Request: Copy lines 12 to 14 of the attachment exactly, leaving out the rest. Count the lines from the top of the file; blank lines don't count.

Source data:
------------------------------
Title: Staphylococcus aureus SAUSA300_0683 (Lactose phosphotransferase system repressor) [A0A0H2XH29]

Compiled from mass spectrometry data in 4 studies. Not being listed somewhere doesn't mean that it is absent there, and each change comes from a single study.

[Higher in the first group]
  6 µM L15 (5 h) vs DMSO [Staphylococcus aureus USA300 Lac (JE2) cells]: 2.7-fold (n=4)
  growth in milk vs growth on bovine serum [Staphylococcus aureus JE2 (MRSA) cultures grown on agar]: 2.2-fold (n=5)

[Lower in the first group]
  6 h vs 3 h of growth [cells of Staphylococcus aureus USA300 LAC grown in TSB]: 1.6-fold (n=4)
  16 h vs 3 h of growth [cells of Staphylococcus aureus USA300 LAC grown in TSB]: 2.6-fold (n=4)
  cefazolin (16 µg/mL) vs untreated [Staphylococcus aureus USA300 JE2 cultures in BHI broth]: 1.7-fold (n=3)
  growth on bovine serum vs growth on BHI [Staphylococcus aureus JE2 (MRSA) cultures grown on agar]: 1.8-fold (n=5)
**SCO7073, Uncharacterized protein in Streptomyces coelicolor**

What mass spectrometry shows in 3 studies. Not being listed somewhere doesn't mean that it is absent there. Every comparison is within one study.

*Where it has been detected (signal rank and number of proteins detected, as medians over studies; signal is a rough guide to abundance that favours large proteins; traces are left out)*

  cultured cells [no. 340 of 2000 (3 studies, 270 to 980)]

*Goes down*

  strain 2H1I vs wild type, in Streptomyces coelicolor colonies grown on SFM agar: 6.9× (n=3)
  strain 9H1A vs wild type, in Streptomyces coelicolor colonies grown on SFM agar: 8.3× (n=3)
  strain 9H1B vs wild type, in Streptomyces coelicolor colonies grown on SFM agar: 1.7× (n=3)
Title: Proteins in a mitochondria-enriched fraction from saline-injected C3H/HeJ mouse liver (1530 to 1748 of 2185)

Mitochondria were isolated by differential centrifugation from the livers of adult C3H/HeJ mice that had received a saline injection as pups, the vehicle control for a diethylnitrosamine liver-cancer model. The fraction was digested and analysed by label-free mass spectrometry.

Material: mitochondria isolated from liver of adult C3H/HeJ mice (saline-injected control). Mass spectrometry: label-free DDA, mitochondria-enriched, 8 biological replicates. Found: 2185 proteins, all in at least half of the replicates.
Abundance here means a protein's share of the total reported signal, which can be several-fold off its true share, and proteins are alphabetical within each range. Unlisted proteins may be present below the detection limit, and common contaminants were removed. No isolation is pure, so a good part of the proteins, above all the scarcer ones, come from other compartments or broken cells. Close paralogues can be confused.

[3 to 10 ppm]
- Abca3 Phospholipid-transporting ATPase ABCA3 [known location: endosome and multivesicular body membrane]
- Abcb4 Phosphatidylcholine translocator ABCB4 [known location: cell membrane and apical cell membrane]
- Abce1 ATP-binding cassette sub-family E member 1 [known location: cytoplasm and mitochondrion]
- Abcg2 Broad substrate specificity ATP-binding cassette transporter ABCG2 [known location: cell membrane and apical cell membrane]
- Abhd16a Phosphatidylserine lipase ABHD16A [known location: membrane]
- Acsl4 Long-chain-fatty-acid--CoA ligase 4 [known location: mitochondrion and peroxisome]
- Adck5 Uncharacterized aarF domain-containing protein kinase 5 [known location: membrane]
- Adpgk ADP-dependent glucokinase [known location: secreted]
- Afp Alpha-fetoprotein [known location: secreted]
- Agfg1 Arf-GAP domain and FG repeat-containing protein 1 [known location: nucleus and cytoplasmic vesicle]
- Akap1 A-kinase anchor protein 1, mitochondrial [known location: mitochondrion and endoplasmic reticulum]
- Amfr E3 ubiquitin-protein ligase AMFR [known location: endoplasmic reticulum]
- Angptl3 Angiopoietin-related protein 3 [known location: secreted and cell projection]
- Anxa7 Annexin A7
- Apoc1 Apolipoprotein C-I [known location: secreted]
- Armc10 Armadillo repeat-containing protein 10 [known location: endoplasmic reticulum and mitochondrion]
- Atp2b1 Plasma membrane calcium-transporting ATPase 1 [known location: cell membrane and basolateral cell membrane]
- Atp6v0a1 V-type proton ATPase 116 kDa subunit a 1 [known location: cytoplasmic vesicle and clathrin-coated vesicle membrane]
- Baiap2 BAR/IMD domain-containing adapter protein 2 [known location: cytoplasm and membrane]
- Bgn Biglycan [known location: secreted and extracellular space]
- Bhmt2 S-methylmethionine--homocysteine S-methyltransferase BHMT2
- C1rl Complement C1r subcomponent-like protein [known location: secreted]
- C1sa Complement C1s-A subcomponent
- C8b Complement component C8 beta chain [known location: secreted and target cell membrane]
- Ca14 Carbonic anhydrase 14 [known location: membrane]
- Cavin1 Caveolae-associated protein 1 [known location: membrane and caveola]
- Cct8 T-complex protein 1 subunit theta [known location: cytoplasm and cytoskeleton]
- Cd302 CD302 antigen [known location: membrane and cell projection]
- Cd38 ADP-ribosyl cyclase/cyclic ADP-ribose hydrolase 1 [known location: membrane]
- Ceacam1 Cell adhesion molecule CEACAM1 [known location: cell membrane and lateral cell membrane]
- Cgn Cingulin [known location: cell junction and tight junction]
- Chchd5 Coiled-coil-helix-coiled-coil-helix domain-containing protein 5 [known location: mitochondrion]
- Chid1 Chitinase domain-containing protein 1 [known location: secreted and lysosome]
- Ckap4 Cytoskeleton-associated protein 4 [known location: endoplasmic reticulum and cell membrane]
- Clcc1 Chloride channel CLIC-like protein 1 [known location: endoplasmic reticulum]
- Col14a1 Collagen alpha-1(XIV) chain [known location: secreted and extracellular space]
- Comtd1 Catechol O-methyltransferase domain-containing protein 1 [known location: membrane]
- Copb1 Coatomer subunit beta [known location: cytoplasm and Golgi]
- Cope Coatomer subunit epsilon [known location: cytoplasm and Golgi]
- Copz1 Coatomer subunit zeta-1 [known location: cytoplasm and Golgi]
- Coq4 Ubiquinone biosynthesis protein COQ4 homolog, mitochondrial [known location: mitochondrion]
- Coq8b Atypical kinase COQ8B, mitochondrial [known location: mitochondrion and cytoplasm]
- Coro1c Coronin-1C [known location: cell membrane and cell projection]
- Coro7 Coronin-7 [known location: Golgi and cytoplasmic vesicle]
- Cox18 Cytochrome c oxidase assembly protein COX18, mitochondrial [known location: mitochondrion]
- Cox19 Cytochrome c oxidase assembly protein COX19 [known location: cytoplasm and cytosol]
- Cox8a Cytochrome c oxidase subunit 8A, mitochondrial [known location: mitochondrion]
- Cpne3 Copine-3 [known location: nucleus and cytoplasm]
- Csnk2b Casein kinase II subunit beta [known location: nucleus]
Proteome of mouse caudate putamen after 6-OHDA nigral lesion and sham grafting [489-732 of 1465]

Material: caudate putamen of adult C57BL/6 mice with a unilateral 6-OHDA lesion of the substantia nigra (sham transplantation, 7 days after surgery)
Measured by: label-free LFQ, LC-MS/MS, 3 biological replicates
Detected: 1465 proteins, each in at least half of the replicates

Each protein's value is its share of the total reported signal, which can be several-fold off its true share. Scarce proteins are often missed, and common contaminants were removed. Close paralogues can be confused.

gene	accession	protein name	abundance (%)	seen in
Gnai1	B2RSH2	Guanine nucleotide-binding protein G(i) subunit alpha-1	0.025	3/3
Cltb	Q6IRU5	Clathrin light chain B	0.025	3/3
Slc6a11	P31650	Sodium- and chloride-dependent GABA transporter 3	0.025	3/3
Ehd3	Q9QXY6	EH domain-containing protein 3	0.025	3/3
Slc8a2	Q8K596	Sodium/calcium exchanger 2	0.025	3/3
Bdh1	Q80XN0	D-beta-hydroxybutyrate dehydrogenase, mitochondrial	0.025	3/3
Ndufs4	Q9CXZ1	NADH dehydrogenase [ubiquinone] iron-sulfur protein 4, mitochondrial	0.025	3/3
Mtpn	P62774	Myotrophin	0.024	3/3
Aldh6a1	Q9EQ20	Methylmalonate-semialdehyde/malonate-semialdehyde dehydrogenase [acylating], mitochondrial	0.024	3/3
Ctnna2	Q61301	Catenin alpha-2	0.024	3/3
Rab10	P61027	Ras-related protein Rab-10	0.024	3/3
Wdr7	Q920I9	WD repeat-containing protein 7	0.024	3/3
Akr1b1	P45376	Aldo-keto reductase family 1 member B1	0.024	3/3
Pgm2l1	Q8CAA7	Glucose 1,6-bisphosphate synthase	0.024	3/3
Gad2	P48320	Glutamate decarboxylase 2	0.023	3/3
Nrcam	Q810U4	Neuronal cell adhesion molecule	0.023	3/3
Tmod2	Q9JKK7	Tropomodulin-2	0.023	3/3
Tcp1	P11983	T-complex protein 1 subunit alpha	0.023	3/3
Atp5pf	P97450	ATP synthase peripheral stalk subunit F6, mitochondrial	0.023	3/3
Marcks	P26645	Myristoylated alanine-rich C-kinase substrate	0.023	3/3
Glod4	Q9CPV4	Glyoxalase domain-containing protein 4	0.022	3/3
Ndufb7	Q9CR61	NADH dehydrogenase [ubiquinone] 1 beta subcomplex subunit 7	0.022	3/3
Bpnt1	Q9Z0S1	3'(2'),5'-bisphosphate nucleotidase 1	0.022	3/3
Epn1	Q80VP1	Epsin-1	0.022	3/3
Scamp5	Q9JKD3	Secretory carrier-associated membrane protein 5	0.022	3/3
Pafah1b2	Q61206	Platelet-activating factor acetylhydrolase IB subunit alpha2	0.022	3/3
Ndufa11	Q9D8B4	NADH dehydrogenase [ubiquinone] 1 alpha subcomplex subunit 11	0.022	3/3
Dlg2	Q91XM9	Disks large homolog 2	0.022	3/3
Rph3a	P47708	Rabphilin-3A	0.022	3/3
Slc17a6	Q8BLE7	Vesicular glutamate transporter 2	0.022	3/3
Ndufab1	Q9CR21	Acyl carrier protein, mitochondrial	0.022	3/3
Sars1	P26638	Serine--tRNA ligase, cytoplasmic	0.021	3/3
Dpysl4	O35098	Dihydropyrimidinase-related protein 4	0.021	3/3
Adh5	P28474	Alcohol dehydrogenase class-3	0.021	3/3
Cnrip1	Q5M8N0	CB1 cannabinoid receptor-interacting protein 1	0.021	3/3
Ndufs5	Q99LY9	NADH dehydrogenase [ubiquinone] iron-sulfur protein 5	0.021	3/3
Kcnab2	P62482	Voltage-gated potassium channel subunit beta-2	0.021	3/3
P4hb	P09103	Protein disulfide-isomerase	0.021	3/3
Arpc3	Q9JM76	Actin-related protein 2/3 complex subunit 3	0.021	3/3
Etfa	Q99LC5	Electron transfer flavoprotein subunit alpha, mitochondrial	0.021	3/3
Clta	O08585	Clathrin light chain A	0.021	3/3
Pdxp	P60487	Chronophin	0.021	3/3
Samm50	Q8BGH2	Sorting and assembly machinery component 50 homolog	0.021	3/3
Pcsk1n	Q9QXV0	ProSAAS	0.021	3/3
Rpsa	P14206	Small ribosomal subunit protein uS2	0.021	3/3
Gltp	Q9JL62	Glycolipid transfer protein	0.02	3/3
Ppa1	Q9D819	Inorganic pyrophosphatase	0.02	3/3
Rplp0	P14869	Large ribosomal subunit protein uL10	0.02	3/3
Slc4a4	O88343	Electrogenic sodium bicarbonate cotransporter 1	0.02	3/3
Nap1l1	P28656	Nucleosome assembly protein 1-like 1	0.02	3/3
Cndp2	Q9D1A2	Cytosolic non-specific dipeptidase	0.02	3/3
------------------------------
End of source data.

What mass spectrometry shows in 3 studies. Not being listed somewhere doesn't mean that it is absent there. Every comparison is within one study.

*Where it has been detected (signal rank and number of proteins detected, as medians over studies; signal is a rough guide to abundance that favours large proteins; traces are left out)*

  cultured cells [no. 340 of 2000 (3 studies, 270 to 980)]